- Architect In Charge:LI Hu, HUANG Wenjing
- Design Team:Victor Quiros, ZHAO Yao, ZHANG Hanyang, ZHOU Tingting, YAN Dihua, ZHOU Xiaochen, QIAO Shawei, ZHANG Chang, QI Zhengdong, Joshua Parker, CHEN Chen, Laurence Chan, JIN Boan
- Local Design Institute:Shenzhen Institute of Building Research Co.Ltd
- Client:Graduate School at Shenzhen, Tsinghua University
- Building Area:15,884 m2
- Land Area:2,439 m2
Text description provided by the architects. Tsinghua Ocean Center, a laboratory and office building for the newly established deep-ocean research base of Tsinghua University, is located at the eastern end of Tsinghua graduate school campus in Shenzhen Xili University Town, and right next to the main campus entrance.
Instant university towns are recent Chinese urbanization in epitome: far away from city centers, these isolated urban archipelagos are often over scaled, lack of humanistic concern and its related services. With the opportunity of designing Ocean Center, the last building on this campus, we hope the new building will participate in the campus life with a brand-new attitude and present possibilities that rarely existed before. This is a building with an open and welcoming atmosphere, while the injected public spaces encourage all the staff and students to participate and socialize; It is a building where intelligent brains may encounter each other and inter-disciplinary communication happens naturally.
The design takes the organization of public spaces within the overall campus as a starting point. Instead of terminating the campus' main axis on the plan, the building folds the axis to extend it upwards, with abundant public spaces injected along the way. The conventional quad typology for university campuses is re-interpreted here, to form a lively vertical quad system. Meanwhile, the semi-autonomous yet interdependent relationship among the research centers can be visualized in this vertical campus - a shared public level is sandwiched in between every two research centers. Conference room, brain-storming area, exhibition space, study rooms, cafés and other facilities can all be found in these shared levels. Furthermore, within each research center, the labs and offices are separated by a vertical gap, with stairs connecting different horizontal and vertical public spaces together. As time goes by, the plants in these shared spaces will flourish and extend the greenery on the ground all the way up to the roof garden at 60-meter high. The roof garden has a small open air theater which will be a very special panorama viewing platform in the campus, where one may not only enjoy the views of distant mountains and changes of the sky, but also glimpses of giraffes in Shenzhen Wildlife Zoo not too far away.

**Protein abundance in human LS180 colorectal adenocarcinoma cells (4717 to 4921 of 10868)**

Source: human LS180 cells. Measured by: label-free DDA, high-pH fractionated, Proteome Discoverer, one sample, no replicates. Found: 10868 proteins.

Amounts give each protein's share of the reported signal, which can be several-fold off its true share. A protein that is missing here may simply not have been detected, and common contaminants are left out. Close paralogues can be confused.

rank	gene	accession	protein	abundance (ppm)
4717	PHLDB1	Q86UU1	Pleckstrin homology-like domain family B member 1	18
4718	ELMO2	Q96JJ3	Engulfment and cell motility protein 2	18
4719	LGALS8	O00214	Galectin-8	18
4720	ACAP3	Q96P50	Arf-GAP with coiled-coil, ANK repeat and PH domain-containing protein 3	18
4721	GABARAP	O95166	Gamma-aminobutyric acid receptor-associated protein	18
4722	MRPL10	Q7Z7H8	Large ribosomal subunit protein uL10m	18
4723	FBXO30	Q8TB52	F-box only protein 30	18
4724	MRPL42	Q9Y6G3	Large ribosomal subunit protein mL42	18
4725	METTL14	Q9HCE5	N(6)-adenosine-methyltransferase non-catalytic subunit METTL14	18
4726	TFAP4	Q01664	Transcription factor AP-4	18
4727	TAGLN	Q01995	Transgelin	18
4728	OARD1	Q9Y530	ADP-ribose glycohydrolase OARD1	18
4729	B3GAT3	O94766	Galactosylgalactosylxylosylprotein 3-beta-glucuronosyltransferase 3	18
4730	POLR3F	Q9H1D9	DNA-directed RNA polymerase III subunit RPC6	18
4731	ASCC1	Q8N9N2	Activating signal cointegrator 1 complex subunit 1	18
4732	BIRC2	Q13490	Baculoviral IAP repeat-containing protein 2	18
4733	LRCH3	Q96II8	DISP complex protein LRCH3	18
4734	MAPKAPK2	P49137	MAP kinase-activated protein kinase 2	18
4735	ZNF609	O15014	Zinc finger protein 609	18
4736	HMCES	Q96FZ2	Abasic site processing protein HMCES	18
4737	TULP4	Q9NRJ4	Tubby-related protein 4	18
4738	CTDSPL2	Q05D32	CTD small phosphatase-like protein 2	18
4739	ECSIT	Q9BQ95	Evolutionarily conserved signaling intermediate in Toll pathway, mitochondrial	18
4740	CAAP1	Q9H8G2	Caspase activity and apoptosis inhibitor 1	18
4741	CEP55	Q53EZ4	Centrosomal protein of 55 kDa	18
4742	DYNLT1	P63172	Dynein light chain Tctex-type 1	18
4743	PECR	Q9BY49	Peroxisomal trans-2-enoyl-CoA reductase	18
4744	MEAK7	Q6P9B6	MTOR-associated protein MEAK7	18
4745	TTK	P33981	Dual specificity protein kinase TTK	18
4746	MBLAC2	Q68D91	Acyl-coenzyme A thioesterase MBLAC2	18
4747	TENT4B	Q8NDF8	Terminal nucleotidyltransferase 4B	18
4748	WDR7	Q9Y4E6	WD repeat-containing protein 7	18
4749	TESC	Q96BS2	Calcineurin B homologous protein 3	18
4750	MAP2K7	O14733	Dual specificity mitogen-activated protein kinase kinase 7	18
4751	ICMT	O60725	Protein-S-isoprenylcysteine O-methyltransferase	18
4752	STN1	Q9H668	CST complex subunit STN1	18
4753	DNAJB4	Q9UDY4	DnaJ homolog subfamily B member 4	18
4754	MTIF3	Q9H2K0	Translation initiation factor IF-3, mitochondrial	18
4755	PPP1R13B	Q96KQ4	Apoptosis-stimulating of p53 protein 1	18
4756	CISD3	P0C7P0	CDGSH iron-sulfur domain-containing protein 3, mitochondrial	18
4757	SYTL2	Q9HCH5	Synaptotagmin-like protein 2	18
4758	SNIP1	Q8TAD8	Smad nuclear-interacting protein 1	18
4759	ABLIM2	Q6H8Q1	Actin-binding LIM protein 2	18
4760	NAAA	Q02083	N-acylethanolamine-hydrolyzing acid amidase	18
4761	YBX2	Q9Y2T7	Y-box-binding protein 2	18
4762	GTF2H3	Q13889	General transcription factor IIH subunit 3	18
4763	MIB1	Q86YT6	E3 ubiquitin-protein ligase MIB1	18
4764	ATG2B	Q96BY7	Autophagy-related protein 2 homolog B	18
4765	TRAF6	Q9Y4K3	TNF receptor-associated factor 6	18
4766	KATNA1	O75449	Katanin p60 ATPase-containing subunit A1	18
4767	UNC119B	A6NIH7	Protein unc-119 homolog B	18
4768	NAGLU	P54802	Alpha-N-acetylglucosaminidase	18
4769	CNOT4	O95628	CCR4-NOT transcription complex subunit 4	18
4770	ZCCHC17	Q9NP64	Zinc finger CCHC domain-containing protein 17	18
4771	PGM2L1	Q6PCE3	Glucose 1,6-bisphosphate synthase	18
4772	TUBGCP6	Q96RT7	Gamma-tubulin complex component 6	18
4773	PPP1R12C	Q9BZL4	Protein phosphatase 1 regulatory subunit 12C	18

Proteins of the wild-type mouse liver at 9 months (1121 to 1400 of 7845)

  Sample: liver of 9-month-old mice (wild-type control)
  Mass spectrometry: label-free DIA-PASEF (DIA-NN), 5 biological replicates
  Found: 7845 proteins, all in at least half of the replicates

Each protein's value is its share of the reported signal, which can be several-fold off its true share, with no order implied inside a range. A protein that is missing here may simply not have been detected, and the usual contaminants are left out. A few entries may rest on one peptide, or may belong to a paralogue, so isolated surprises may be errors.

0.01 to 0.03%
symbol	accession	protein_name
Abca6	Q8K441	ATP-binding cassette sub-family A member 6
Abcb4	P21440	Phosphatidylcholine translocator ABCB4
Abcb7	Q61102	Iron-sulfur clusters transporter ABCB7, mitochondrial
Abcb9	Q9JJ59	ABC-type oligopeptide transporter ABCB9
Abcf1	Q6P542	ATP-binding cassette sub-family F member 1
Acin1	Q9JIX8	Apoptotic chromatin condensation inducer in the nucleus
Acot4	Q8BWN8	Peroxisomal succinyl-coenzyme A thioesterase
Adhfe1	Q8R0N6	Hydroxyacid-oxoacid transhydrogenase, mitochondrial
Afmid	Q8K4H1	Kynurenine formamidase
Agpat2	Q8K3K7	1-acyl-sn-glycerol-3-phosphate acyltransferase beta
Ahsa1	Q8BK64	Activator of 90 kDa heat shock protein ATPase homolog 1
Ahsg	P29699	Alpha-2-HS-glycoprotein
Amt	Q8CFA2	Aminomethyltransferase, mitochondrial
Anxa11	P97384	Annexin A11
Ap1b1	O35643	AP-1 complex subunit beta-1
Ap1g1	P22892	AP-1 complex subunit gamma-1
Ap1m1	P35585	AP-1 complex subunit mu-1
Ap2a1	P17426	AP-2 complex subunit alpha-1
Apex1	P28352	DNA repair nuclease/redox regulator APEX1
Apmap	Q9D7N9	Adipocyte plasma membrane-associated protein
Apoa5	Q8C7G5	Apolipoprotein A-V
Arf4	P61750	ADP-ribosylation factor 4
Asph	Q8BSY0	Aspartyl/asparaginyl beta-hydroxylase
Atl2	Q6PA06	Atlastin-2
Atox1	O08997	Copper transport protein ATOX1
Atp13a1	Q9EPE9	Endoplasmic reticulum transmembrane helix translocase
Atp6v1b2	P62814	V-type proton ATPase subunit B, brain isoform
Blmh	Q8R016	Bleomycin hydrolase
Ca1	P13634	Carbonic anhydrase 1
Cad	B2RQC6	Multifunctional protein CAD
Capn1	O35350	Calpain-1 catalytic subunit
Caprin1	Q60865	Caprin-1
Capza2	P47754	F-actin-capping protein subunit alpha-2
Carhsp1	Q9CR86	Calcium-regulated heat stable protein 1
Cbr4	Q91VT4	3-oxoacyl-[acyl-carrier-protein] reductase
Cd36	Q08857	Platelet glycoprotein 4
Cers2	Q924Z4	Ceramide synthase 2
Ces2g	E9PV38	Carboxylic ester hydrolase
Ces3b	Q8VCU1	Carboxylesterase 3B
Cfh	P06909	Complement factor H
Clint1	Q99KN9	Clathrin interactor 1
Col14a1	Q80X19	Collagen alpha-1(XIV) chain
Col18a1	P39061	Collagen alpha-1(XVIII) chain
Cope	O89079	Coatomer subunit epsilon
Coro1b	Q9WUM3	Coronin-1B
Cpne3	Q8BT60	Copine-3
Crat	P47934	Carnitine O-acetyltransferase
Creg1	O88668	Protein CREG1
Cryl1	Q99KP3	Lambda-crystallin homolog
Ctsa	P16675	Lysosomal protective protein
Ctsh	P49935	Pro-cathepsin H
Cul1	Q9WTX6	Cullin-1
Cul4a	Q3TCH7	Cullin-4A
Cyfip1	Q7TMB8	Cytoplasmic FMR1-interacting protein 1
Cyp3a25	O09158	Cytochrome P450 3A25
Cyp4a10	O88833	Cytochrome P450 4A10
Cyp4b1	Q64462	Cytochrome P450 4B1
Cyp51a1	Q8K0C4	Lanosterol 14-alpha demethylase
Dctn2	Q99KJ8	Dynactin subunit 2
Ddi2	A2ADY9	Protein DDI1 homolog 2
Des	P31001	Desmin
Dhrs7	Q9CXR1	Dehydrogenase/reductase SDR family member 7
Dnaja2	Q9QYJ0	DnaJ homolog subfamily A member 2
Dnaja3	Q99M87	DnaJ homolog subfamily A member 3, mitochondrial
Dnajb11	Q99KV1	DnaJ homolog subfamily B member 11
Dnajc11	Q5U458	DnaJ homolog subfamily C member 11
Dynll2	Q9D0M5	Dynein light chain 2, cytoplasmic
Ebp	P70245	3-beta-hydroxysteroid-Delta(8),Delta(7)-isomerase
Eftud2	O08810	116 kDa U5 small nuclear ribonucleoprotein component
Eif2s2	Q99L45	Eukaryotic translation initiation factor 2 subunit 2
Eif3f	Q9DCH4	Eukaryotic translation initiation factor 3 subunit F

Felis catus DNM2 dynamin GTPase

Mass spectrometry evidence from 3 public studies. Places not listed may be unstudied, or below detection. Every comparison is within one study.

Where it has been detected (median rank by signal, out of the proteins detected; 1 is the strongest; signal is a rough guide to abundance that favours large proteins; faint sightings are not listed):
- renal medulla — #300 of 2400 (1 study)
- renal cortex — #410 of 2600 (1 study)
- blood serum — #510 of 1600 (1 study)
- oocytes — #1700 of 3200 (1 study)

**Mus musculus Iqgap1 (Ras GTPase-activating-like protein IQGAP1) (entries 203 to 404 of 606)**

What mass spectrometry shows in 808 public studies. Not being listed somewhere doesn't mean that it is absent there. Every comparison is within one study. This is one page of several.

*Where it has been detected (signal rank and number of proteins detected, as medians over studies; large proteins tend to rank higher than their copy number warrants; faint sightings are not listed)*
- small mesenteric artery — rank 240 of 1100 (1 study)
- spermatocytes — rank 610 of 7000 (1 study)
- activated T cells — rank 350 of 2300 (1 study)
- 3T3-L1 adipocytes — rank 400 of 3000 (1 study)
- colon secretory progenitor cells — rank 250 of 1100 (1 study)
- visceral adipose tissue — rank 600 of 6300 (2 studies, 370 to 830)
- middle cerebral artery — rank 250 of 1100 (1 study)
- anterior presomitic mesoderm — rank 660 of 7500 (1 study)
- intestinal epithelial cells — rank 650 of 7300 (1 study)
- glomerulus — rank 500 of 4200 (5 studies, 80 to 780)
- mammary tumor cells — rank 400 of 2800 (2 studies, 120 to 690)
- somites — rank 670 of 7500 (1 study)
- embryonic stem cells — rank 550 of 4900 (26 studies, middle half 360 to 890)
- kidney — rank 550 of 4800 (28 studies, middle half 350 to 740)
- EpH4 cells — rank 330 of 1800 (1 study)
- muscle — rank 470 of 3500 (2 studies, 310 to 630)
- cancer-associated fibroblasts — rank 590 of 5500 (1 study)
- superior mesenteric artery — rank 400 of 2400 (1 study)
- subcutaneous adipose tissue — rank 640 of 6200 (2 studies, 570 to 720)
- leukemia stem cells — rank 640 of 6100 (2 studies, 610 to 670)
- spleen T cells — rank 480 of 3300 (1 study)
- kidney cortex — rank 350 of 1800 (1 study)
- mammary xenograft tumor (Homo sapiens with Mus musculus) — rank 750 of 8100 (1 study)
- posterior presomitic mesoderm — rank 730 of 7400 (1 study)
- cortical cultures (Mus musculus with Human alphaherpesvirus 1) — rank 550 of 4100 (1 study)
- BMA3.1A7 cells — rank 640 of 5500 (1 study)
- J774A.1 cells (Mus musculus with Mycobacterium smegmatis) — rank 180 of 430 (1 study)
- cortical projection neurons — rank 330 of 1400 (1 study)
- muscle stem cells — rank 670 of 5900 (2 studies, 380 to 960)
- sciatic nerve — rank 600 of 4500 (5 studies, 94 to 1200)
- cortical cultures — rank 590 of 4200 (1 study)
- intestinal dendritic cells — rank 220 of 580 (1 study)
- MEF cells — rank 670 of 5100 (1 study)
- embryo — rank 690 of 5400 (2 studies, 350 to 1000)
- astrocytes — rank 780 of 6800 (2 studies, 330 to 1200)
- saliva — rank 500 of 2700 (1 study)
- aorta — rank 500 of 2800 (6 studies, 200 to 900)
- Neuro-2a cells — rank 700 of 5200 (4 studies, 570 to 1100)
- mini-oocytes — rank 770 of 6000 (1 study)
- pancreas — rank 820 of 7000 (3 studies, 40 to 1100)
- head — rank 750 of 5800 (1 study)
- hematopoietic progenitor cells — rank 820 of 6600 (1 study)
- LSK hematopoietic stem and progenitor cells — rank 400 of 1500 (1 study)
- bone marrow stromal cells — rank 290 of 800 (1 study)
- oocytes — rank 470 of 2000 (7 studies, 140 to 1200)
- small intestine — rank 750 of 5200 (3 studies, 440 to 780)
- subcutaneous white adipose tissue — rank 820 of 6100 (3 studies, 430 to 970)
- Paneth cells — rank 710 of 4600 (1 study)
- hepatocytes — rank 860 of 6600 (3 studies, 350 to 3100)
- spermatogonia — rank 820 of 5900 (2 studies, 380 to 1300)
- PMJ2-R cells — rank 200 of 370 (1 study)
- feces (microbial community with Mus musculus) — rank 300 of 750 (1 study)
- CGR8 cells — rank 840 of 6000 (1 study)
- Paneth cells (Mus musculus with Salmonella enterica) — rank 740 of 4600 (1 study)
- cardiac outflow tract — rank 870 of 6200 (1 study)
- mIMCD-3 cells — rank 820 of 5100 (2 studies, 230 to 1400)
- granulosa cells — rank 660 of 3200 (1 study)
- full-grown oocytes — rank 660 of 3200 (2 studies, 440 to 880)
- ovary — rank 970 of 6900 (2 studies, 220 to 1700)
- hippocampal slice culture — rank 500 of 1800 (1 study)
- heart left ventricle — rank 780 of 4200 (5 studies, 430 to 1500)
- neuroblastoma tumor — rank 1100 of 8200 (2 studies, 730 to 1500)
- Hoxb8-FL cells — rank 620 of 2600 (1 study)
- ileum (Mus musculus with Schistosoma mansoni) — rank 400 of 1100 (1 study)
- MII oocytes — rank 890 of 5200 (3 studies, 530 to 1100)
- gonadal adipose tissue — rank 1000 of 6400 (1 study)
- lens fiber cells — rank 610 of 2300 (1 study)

Hidden underneath the entry plaza, there is a deep-sea research tank, the most unique lab of this center. Three concrete cone-shaped skylights bring natural lights from different directions down to the basement, while forming abstract sculptures for the entry plaza. Round-windows on the concrete walls of the meeting rooms recall the memories of ships. The brise soleil on the façade is organized according to “ocean” by Debussy, varying its angles to produce a symphony of light play every day. The blue soffit colors of the public floors gradually change from deep color below to lighter ones above, not unlike the ocean with different light appearances at different depth.
The architectural language of the building is born out of the local climate of Shenzhen. Abundant semi-outdoor spaces regulate the micro-climate of the building, while the thin-slab typology maximizes the potential of natural ventilation. Densely and carefully placed exterior shading device efficiently cut down the heat gain, yet still offers good views for the lab and offices. Passive strategies are adopted whenever possible to lower the energy consumption. Exposed structural concrete provides a long-lasting and maintenance free exterior finish, in direct contrast with its stucco-ed neighbors.
The mechanical rooms and shafts required for the laboratories, together with the vertical structural cores, are organized at both ends of the building, which then delivers the various building mechanical systems horizontally through the ceilings of the central corridor to different laboratories. This configuration leaves the research floors open and allows flexible re-partition should alternative future changes be needed. The research labs are planned according to a basic module. Offices and ancillary spaces are arranged in vicinity, to offer scientists both quietness and convenience.